HSCI researchers target chemotherapy-resistant leukemia by using metabolism
Blood cancers like leukemia can be effectively treated with chemotherapy, but relapse usually occurs, due to resistant cancer cells that evade the original drug regimen.
Researchers led by Harvard Stem Cell Institute Co-Director David Scadden, M.D., identified a unique characteristic of resistant cancer cells: a temporary change in metabolism, or how they use nutrients. The findings pave the way for using drugs to target the metabolic pathway at a specific timepoint and eliminate resistant cells.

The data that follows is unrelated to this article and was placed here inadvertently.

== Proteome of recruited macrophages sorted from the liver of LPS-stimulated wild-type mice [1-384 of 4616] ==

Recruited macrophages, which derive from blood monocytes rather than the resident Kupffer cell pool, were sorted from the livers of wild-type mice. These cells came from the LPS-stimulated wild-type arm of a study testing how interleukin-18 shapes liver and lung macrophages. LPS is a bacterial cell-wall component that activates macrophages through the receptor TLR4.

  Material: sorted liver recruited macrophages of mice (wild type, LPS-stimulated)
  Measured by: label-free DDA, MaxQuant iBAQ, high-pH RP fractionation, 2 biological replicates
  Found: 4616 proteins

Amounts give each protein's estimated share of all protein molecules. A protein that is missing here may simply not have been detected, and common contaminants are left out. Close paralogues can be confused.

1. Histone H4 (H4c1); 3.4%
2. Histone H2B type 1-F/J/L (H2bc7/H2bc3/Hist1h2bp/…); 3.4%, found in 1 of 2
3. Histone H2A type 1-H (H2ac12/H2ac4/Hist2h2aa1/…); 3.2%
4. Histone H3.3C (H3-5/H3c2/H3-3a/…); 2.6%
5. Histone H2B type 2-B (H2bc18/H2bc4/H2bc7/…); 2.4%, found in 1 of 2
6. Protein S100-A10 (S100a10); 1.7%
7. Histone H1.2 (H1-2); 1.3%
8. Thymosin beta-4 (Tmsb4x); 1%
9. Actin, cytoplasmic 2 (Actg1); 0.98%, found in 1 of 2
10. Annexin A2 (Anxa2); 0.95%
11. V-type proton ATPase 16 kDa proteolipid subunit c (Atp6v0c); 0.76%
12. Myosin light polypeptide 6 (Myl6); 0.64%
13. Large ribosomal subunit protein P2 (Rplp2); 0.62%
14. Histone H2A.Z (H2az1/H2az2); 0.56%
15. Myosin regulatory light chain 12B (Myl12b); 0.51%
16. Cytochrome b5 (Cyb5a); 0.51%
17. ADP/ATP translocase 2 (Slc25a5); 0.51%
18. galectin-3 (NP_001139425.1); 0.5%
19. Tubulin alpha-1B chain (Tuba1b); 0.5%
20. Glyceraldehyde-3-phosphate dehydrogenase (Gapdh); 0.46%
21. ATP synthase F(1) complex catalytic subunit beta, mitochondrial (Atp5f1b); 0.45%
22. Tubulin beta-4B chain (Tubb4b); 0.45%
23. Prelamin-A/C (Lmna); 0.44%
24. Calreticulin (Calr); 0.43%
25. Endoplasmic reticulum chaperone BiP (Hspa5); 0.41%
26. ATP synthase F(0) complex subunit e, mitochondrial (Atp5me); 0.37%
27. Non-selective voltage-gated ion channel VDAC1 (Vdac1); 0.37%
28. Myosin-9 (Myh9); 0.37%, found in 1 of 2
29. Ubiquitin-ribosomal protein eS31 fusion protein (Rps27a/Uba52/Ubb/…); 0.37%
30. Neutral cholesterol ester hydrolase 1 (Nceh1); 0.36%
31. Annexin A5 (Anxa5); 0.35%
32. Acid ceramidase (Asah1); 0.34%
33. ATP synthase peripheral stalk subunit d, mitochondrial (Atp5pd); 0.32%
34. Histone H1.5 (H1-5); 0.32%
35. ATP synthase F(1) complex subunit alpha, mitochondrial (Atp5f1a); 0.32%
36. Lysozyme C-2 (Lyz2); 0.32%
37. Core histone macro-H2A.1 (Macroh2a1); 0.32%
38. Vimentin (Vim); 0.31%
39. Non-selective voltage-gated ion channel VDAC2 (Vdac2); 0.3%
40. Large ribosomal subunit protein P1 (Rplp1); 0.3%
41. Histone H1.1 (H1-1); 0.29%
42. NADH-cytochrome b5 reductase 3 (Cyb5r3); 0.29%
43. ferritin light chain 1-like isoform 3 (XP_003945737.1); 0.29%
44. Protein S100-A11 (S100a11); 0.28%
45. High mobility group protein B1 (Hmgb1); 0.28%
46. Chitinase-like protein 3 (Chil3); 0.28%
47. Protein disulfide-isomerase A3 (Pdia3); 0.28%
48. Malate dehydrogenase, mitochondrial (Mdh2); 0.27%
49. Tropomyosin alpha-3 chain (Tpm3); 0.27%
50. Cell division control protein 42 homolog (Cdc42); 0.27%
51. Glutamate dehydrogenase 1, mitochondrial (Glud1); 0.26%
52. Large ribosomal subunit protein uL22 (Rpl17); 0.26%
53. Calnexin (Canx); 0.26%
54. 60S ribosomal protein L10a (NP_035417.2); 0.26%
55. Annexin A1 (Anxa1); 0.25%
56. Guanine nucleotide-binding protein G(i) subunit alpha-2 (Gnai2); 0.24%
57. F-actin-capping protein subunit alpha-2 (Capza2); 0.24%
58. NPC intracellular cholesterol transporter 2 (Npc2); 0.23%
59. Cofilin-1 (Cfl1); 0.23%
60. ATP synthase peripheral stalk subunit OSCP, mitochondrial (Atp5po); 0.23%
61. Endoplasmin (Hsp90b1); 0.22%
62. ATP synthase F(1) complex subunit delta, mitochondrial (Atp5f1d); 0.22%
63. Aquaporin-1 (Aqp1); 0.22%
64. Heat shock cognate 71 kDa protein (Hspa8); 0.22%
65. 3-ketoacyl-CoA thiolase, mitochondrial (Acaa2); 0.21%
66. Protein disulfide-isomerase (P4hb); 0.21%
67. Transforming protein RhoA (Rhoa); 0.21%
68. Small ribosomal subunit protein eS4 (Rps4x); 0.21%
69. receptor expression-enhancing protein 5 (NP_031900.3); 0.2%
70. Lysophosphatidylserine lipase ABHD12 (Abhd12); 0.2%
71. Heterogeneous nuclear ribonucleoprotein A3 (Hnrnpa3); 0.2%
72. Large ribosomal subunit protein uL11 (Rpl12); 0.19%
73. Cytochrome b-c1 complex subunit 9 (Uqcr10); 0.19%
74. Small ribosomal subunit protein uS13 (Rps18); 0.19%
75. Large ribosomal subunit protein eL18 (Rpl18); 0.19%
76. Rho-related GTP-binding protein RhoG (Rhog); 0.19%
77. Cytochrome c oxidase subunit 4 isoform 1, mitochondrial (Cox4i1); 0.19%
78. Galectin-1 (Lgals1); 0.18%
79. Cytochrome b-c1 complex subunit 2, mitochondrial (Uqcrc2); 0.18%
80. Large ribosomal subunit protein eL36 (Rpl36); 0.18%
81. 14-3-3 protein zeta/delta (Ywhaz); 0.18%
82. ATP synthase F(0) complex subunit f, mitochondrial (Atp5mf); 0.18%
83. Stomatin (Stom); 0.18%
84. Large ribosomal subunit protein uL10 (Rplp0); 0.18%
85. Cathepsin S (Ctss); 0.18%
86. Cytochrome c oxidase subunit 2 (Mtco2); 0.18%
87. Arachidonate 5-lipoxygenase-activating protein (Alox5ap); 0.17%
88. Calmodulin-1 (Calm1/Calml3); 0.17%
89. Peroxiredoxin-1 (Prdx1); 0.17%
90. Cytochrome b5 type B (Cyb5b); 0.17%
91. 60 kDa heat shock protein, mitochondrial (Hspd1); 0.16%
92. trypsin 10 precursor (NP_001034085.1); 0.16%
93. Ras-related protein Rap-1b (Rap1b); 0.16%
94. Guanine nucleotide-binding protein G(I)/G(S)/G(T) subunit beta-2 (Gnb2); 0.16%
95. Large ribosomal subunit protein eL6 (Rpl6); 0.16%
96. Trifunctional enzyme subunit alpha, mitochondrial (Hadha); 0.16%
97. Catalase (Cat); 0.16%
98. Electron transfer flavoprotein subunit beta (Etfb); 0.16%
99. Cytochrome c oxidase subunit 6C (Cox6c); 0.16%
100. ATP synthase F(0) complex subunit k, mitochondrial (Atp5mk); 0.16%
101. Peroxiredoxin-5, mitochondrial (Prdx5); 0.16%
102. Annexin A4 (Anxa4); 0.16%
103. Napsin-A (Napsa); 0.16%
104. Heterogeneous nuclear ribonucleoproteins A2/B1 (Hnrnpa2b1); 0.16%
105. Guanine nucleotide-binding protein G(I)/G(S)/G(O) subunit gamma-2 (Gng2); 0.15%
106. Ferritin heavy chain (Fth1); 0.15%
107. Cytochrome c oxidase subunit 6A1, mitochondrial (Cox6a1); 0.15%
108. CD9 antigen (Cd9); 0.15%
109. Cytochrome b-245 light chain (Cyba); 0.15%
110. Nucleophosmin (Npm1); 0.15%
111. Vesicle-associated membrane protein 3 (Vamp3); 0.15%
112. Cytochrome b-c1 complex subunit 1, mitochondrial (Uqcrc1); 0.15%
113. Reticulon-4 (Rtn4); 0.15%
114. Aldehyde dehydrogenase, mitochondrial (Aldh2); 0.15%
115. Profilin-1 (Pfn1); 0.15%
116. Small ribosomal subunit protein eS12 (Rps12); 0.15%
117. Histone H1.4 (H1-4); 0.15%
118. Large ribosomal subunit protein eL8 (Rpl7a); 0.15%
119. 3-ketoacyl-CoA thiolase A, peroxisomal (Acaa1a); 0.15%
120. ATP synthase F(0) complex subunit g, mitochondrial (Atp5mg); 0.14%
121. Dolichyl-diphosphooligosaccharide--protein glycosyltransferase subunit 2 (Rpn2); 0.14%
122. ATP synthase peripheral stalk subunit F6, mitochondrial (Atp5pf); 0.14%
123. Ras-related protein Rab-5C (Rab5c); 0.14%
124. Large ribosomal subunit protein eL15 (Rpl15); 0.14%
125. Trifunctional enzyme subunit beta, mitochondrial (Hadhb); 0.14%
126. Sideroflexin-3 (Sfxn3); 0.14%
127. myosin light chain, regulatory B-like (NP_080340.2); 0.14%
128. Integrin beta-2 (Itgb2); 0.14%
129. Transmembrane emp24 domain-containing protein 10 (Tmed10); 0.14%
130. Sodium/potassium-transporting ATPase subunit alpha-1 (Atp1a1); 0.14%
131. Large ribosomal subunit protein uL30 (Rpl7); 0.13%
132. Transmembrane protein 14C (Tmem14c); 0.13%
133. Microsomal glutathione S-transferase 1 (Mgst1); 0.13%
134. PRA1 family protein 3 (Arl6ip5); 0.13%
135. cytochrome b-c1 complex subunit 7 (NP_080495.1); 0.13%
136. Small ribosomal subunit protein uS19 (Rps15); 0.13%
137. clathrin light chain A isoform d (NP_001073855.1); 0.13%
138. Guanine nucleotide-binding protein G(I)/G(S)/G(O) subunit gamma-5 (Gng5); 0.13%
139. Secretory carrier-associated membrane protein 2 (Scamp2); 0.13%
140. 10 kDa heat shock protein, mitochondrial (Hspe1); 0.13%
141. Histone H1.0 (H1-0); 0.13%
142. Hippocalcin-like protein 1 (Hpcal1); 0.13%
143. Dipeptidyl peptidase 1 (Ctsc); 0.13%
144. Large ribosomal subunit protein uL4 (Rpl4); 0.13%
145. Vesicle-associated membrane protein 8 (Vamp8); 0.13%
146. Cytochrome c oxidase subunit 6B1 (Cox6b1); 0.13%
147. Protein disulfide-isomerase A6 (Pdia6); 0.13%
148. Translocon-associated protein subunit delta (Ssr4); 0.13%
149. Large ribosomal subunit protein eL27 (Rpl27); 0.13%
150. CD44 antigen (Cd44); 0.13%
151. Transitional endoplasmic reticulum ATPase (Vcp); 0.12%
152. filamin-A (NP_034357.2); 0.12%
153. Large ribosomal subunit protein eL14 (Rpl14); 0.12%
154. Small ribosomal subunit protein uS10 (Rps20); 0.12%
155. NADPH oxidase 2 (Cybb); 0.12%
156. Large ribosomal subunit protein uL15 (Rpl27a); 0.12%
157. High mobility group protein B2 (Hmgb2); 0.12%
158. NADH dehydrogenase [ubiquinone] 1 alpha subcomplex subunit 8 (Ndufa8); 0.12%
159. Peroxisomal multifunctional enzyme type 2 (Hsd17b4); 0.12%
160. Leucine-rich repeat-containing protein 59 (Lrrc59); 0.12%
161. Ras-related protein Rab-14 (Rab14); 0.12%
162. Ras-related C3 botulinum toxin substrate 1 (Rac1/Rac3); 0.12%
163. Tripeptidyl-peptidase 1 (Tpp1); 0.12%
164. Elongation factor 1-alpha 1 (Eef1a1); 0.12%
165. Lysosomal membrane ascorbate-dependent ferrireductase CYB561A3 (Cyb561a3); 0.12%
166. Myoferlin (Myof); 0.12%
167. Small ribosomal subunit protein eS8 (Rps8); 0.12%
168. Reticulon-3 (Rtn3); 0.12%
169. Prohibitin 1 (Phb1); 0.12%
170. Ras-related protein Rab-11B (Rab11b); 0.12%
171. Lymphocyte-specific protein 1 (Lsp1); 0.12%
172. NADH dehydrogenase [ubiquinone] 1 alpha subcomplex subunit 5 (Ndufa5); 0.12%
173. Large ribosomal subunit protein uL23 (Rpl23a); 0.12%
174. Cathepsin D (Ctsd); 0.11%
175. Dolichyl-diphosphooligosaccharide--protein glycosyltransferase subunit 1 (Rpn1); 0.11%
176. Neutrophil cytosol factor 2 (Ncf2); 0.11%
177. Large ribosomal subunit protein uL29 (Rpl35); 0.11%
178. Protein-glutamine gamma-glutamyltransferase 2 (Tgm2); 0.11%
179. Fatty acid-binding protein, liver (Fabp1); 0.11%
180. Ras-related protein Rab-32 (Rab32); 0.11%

“In the cancer field, we usually think about resistance as a concept linked to permanent genetic changes. Our findings show that there are other mechanisms contributing to why some cells survive chemotherapy and others do not — the nutrients they have in their microenvironment and how they use them might matter just as much as the genetic background,” said Scadden.